Monday, May 28, 2007

Venezuelans Fight the Loss of Free Press

Freedom across the globe dwindles as Danny Glover steps-in and cozies-up with Chavez, snatching the Bolivars right out of the hands of the people.

Venezuelans are in the streets fighting for free press. Their dictator, Hugo Chavez, has taken-down the most popular television station there, and replaced it with a state-sponsored station.

Glover thumbed his nose at Venezuelan liberties (he need not worry, American troops are protecting his) and aligned himself with deep pockets and dictators, revealing his true lack of concern for freedom, for the poor and the down-trodden.

Glover snagged his $20-$30 Million (depending on whose reporting you believe) before Venezuelan actors, anchors, agents, writers, camera crews, and grips lost their jobs. Three thousand people out of work and a station operating for 53 years is gone. Glover will make two movies in Venezuela, but no, the jobs for those in television will not be replaced by Glover's ventures. On Glover's love of America:

Glover was a signatory to "The Conscience of the World," a public letter signed by 160 artists which condemned the War in Iraq, and pledged support for the Communist dictatorship of Cuba. He also supports the Maoist group Not In Our Name (NION), which "pledges resistance to endless war, detentions and roundups, [and] attacks on civil liberties," and is directed by members of the Revolutionary Communist Party.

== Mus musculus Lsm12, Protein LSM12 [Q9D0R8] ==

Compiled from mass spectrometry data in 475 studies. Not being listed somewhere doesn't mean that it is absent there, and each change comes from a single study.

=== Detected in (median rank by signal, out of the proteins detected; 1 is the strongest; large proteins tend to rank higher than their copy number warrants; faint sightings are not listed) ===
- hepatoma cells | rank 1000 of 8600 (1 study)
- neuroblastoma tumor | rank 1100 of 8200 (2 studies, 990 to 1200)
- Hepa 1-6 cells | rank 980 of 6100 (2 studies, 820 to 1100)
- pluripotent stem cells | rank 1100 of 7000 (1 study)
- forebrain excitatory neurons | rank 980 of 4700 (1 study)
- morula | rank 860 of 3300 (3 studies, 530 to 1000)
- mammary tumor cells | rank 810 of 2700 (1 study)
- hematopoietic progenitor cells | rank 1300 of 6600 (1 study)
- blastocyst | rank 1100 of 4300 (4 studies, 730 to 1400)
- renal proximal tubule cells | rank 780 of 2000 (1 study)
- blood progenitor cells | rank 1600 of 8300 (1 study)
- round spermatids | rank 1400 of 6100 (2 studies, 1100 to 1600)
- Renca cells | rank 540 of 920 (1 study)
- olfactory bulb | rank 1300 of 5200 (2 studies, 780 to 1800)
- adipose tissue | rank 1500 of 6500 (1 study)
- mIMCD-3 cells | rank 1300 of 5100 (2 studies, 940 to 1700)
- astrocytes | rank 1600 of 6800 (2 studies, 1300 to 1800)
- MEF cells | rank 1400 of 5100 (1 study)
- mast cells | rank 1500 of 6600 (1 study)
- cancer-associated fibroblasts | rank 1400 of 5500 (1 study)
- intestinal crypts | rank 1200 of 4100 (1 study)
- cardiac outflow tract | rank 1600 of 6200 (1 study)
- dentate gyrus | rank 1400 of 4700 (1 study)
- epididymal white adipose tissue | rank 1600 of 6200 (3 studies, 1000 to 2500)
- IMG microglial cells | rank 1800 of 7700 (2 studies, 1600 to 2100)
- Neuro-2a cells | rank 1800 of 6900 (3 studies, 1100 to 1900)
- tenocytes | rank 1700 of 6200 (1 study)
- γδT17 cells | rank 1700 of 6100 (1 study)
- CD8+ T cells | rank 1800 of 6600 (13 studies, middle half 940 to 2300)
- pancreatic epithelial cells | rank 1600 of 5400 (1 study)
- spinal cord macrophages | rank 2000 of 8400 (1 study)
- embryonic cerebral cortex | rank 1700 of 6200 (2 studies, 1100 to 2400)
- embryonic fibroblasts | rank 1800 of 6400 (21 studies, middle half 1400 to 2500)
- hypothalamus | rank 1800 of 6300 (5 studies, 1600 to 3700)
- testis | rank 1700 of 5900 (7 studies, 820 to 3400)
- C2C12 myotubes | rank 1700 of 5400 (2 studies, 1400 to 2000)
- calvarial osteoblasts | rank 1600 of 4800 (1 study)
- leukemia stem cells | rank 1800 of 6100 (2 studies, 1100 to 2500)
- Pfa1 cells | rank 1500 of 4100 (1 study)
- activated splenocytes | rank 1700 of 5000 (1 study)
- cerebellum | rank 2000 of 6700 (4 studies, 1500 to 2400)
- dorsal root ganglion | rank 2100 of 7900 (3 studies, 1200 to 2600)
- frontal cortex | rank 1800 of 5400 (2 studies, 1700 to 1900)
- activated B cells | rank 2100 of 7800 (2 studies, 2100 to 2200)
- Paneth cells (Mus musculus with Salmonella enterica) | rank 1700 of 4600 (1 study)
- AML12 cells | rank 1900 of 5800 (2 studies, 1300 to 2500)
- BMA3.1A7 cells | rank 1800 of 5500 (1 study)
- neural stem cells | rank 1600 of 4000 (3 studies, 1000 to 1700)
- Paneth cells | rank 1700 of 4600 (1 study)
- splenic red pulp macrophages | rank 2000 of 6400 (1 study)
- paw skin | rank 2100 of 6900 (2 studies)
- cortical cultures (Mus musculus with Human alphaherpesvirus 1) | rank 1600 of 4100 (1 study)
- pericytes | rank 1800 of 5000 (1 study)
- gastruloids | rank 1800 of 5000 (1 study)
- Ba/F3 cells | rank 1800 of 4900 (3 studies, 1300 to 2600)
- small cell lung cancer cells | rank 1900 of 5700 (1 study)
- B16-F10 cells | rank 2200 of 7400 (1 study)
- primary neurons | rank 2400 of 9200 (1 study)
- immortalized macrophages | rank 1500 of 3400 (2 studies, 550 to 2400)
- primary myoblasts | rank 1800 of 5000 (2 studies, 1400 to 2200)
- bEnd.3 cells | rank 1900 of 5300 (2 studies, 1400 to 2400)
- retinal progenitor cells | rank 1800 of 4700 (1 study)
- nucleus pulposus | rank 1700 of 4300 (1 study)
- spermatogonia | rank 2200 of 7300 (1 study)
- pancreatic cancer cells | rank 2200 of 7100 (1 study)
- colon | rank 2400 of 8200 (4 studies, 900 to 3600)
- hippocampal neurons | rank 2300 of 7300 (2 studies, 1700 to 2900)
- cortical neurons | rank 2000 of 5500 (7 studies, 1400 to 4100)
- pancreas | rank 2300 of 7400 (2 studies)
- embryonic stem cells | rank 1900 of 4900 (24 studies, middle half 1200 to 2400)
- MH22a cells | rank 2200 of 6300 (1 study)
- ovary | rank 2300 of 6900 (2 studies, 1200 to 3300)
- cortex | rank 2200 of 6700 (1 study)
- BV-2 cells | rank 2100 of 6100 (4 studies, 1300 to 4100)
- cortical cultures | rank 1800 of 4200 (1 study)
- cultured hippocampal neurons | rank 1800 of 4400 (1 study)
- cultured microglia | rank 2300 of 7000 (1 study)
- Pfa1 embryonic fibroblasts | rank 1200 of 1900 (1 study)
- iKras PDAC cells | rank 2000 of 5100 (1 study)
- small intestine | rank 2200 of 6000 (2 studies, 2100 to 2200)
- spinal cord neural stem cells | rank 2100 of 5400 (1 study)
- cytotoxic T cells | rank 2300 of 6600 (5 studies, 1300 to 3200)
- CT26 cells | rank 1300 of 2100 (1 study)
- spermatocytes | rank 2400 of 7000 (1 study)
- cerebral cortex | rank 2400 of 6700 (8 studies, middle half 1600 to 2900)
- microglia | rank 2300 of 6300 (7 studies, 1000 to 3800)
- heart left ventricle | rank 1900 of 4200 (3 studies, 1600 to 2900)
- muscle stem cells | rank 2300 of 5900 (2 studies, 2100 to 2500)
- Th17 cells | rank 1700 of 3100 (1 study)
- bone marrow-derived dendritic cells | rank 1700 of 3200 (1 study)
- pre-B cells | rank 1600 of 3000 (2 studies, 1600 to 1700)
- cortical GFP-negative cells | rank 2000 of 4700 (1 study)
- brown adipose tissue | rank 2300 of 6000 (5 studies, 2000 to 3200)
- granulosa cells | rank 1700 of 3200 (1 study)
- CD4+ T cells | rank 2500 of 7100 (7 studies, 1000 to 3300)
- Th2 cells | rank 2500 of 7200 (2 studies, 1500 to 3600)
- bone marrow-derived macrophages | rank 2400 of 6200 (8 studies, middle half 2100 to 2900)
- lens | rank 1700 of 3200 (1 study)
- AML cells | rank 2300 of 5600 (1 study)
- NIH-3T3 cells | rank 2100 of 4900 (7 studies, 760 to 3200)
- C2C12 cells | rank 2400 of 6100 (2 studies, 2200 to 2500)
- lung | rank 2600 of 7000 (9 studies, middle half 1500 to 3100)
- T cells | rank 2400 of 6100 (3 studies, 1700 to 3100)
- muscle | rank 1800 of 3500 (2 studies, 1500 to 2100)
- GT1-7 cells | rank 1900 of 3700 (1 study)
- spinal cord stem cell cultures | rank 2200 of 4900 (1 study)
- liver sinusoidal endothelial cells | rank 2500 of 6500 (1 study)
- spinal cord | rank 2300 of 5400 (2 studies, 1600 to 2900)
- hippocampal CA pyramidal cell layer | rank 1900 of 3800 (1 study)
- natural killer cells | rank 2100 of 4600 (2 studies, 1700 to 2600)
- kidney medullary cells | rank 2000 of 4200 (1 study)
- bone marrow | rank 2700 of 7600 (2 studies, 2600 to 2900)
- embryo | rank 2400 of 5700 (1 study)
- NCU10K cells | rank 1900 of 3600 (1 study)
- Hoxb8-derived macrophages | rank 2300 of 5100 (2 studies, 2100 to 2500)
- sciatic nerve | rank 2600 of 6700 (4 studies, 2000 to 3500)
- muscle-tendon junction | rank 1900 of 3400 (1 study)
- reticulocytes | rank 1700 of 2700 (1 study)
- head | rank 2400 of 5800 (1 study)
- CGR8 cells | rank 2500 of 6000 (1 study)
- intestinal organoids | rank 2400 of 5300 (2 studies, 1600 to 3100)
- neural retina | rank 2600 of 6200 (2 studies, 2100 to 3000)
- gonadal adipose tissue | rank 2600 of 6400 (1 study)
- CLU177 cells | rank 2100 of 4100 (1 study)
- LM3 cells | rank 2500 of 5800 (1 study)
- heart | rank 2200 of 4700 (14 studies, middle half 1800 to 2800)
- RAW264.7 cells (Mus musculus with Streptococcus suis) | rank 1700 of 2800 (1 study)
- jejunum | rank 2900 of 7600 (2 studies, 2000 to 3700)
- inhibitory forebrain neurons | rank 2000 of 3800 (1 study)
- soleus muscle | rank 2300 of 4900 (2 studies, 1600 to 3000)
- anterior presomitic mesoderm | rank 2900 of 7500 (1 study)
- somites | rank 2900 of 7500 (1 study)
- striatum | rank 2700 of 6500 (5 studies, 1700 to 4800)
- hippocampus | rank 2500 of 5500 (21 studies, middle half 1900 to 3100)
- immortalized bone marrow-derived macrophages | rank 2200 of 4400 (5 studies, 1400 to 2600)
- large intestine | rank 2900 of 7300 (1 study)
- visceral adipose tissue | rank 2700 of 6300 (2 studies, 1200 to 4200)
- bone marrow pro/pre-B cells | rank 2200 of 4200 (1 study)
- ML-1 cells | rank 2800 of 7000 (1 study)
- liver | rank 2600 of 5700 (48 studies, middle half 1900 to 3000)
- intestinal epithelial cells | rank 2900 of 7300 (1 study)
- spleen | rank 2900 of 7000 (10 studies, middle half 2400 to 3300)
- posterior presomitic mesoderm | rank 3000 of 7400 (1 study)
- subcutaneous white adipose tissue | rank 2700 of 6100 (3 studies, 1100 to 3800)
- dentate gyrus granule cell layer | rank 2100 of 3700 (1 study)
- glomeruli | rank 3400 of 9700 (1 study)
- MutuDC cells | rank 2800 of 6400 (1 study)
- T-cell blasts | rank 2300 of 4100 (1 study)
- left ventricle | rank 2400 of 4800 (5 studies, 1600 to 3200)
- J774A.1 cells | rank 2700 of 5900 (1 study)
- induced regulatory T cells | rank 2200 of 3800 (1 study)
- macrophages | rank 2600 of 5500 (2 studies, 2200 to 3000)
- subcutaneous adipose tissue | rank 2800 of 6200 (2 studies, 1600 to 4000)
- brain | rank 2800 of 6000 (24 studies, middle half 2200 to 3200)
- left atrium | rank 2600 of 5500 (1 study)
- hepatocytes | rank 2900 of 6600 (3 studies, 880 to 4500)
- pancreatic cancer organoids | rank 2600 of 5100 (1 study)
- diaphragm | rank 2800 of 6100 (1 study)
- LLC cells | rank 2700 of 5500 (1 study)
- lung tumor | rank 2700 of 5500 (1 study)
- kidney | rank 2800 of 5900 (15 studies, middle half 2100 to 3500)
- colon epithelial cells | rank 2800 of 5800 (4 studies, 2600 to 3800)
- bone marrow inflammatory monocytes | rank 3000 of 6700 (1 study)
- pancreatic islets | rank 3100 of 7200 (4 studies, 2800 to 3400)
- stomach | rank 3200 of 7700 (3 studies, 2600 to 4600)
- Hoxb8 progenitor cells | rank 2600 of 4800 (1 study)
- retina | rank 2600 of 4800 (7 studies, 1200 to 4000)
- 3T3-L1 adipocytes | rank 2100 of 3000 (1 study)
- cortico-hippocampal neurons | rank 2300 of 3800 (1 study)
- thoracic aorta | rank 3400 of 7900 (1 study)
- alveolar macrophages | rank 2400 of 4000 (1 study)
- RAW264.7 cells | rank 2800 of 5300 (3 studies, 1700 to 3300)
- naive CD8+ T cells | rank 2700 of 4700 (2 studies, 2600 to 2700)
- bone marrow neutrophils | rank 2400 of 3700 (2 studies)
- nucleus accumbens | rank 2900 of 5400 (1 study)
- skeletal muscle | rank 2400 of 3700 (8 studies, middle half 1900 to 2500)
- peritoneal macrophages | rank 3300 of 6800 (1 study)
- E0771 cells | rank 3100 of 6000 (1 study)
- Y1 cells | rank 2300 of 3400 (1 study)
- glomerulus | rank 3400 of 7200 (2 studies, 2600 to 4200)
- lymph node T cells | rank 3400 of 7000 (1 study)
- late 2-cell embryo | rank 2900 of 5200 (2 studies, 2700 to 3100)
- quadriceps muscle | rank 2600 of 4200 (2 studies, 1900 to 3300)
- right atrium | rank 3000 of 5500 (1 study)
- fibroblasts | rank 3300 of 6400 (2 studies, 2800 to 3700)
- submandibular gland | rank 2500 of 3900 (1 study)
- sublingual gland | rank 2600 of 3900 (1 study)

As Glover attempts to add legitimacy to dictatorships, Chavez controls the military, the legislature, the courts, most private industry, including our American oil companies - he also controls former U.S. President Jimmy Carter.

For thoughts on loss of free speech in Russia, read Russians Mourn the Loss of Free Press

This a day to remember just how precious are our freedoms and to fiercely battle back against those who would hastily feed the gators, hoping they will eat him last.

A closing thought on how we make freedom ours:

You can only protect your liberties in this world by protecting the other man's freedom. You can only be free if I am free. Clarence Darrow



©2007-2012copyrightMaggie M. Thornton